A SCOTTISH council is calling time on new off licences in a bid to help beat the nation’s drinking culture.
Edinburgh City Council wants to limit the number of off-licences in the capital, which is currently home to 412 stores – around one for every 1,000 residents.
The “radical” move is being considered as part of a drive to cut down on cheap booze in the city.
It is estimated that almost 80% of Edinburgh’s adult population live within 400 metres of a shop selling alcohol.
Council licensing chiefs have decided a cap on licence numbers across the city is better than limiting their number in trouble hot-spots because “a substantial number of individuals are travelling within the city to purchase alcohol.”
Aileen Keyes, policy and campaigns manager for the Wine and Spirit Trade Association, said: “The proposal threatens to prevent responsible new premises from gaining a licence and creating jobs in Edinburgh whilst restricting choice for responsible consumers. It will do nothing to tackle irresponsible licence holders or alcohol-related harm.”
Patrick Browne, chief executive of the Scottish Beer and Pub Association, said: “The board seems to have taken a decision and then consulted on it, which is the wrong way around.”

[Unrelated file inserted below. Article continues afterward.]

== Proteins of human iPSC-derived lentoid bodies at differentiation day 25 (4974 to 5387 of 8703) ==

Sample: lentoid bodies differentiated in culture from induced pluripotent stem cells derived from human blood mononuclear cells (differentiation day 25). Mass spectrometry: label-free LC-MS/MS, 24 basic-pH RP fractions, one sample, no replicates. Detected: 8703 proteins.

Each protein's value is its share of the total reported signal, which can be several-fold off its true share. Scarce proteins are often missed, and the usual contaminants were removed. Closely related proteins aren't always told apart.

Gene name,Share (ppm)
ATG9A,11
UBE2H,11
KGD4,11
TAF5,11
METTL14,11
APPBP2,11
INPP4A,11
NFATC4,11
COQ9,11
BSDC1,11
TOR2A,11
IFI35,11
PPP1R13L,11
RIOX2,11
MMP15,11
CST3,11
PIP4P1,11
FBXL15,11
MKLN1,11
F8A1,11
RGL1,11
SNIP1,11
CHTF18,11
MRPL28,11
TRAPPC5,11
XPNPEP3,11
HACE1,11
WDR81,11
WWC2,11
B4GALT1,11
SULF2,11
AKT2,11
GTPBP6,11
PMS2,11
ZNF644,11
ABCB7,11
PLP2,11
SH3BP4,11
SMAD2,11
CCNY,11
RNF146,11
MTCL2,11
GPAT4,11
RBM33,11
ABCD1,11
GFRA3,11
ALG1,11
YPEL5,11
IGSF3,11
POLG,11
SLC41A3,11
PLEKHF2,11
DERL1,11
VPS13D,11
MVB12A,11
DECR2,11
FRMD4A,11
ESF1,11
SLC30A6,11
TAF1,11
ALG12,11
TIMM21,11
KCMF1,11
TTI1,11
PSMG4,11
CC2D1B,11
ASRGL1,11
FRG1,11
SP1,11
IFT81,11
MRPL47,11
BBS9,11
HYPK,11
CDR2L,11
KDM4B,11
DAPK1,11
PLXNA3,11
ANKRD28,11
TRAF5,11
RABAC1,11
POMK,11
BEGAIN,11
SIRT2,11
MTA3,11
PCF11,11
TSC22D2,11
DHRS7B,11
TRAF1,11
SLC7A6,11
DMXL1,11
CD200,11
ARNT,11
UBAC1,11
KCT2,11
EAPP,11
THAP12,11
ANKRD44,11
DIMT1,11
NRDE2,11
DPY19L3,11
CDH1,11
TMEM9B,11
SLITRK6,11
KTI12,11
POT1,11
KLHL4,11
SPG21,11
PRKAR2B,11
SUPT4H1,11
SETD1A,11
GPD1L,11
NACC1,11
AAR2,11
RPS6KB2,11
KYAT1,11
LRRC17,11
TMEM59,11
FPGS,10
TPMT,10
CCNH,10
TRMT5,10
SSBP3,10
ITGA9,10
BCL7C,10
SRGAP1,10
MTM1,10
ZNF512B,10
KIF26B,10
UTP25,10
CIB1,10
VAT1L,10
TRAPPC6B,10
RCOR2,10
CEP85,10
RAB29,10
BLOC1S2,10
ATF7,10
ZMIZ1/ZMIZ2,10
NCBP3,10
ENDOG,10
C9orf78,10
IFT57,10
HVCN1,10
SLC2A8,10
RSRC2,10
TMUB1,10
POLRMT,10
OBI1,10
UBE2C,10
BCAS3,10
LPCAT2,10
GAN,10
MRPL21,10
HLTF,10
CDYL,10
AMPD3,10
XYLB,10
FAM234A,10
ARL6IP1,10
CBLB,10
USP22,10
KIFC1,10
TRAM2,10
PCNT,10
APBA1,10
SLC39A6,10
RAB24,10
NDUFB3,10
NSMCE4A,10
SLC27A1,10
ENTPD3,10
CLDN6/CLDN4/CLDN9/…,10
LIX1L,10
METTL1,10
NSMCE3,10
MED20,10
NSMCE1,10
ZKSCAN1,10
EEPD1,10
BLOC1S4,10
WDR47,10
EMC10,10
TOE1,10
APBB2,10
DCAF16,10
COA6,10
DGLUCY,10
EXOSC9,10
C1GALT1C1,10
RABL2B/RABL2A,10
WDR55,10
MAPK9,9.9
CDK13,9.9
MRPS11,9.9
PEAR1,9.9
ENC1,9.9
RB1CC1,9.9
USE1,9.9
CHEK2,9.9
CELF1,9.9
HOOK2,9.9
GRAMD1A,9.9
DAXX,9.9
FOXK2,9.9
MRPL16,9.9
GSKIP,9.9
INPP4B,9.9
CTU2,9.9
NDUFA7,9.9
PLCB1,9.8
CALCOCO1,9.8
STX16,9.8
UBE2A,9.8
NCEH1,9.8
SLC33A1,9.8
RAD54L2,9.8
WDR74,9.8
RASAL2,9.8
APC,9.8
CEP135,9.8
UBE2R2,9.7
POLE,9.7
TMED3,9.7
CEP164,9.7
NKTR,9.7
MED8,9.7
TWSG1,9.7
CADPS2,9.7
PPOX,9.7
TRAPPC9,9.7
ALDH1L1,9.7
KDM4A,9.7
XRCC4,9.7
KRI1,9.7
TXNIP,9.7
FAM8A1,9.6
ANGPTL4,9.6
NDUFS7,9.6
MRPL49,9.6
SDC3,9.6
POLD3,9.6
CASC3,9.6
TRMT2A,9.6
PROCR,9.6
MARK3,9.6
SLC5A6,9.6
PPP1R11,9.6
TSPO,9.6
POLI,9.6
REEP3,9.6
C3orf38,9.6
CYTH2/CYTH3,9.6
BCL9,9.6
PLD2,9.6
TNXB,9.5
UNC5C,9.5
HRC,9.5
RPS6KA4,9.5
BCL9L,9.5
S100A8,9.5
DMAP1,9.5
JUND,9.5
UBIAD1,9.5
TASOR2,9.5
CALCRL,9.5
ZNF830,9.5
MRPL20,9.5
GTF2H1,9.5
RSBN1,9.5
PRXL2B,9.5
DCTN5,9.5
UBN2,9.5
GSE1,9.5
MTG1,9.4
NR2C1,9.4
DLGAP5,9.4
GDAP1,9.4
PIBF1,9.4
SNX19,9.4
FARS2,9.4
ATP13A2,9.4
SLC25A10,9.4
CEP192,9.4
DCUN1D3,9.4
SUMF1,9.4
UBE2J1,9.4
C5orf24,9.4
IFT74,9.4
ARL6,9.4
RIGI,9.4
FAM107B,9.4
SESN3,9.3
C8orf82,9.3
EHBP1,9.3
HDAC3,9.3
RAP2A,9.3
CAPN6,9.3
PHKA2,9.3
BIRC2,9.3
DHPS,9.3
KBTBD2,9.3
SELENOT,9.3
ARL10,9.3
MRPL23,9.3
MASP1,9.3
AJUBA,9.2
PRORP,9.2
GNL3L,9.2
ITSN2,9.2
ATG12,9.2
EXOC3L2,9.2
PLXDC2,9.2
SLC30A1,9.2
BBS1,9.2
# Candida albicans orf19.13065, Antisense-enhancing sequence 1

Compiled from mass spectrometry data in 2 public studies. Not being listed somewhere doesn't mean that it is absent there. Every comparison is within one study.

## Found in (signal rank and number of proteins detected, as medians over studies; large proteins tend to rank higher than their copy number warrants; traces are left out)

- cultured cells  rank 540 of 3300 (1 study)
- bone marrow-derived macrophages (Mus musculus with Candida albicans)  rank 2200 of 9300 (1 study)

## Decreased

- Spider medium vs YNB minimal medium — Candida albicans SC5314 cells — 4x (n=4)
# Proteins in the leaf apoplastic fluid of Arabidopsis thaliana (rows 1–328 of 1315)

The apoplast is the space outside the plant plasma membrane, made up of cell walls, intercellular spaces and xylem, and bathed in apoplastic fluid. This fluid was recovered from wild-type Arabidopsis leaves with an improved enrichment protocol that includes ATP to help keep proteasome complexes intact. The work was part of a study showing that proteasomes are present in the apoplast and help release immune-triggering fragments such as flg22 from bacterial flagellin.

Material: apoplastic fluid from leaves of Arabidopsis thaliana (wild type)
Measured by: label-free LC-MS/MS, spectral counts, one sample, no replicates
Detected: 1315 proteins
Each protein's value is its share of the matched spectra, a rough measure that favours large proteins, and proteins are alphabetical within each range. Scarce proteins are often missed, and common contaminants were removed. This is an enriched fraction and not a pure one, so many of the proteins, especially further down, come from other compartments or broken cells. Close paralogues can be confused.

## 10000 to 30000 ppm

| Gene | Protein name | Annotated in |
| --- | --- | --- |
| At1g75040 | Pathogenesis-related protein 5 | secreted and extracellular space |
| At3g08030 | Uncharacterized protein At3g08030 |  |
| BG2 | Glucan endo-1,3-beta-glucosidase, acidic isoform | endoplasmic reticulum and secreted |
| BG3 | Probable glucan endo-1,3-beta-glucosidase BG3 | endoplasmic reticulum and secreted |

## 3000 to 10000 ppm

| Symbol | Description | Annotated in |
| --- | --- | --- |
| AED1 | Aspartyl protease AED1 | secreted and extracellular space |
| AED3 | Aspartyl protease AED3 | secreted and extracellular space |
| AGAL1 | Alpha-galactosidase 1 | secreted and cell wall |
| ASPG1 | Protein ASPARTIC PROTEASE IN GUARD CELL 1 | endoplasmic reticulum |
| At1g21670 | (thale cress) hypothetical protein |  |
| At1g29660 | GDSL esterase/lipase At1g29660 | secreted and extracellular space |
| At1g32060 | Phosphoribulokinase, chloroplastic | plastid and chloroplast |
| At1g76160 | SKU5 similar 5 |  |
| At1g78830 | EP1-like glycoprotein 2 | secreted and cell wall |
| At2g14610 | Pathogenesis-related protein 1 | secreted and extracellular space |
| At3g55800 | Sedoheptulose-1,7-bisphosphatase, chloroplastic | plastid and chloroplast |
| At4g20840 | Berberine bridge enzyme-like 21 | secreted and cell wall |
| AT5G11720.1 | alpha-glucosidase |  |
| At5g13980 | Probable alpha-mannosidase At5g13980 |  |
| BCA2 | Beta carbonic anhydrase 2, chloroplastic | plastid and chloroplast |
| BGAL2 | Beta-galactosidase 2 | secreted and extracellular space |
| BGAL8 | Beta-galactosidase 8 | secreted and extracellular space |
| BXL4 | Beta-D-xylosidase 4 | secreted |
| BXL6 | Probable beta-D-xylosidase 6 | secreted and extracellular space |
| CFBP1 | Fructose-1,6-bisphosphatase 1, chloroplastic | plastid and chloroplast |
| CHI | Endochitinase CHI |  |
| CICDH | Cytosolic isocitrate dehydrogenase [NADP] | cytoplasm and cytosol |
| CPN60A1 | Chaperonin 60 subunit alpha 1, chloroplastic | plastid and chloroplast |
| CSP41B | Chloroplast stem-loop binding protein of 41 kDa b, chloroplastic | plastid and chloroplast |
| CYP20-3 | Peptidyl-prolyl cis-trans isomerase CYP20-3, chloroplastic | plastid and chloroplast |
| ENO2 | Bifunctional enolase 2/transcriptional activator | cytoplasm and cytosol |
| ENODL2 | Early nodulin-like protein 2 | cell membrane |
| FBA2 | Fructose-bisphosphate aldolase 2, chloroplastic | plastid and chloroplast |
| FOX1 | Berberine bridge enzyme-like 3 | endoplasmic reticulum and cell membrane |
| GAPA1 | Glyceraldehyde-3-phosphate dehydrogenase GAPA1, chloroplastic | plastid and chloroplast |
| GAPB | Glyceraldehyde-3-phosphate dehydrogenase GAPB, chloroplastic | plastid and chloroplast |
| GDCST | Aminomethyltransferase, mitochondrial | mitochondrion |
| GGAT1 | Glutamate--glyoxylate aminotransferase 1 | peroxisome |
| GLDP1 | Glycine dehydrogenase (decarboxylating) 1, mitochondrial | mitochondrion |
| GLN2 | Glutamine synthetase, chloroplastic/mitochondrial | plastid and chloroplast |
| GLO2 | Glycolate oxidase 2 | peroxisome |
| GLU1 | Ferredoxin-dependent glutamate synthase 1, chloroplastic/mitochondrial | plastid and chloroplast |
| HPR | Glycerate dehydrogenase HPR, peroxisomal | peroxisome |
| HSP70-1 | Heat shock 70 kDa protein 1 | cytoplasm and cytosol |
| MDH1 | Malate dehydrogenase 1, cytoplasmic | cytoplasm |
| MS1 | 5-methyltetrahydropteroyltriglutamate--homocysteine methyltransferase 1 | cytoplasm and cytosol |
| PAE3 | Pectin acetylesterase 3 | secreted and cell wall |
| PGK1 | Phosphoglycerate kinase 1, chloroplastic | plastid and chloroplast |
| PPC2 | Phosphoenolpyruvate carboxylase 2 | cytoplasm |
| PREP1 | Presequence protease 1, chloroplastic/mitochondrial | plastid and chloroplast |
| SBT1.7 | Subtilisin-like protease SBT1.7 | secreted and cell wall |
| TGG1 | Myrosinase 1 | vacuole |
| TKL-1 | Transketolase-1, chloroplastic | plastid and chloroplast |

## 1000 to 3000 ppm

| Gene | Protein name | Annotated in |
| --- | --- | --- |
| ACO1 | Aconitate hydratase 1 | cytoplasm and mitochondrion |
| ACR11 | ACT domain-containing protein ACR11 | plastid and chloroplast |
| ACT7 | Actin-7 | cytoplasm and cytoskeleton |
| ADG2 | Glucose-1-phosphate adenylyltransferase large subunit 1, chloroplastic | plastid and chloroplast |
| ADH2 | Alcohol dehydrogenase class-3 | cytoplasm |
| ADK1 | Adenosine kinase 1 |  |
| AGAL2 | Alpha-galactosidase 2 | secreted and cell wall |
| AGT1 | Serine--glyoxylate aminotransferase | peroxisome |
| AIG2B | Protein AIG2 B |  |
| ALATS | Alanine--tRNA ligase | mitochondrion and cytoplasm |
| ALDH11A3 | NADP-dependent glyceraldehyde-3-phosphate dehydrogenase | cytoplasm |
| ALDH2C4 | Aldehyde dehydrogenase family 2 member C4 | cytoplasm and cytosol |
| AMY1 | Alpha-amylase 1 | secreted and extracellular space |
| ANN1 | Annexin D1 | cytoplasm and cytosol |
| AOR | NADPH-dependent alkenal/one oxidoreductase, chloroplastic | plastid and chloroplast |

However, alcohol expert Jonathan Chick, an honorary professor at Queen Margaret University, backed the proposals. He said: “The general availability of alcohol is a causal factor in the social and health harms of alcohol and when the number of outlets increases there is likely to be more discounting to keep ahead of the competition, and the matter of price is something that a lot of investigators think is very important.”
Jennifer Curran, head of policy, research and communications at Alcohol Focus Scotland, said: “We need to shift the focus away from individual ‘problem’ licensed premises, to managing the overall availability of alcohol. We welcome this strong statement from Edinburgh licensing board.”
Councillor Marjorie Thomas, the city’s licensing leader, said: “The board is consulting with a number of stakeholders to establish if the approach to licensing off-sales in Edinburgh requires radical overhaul.”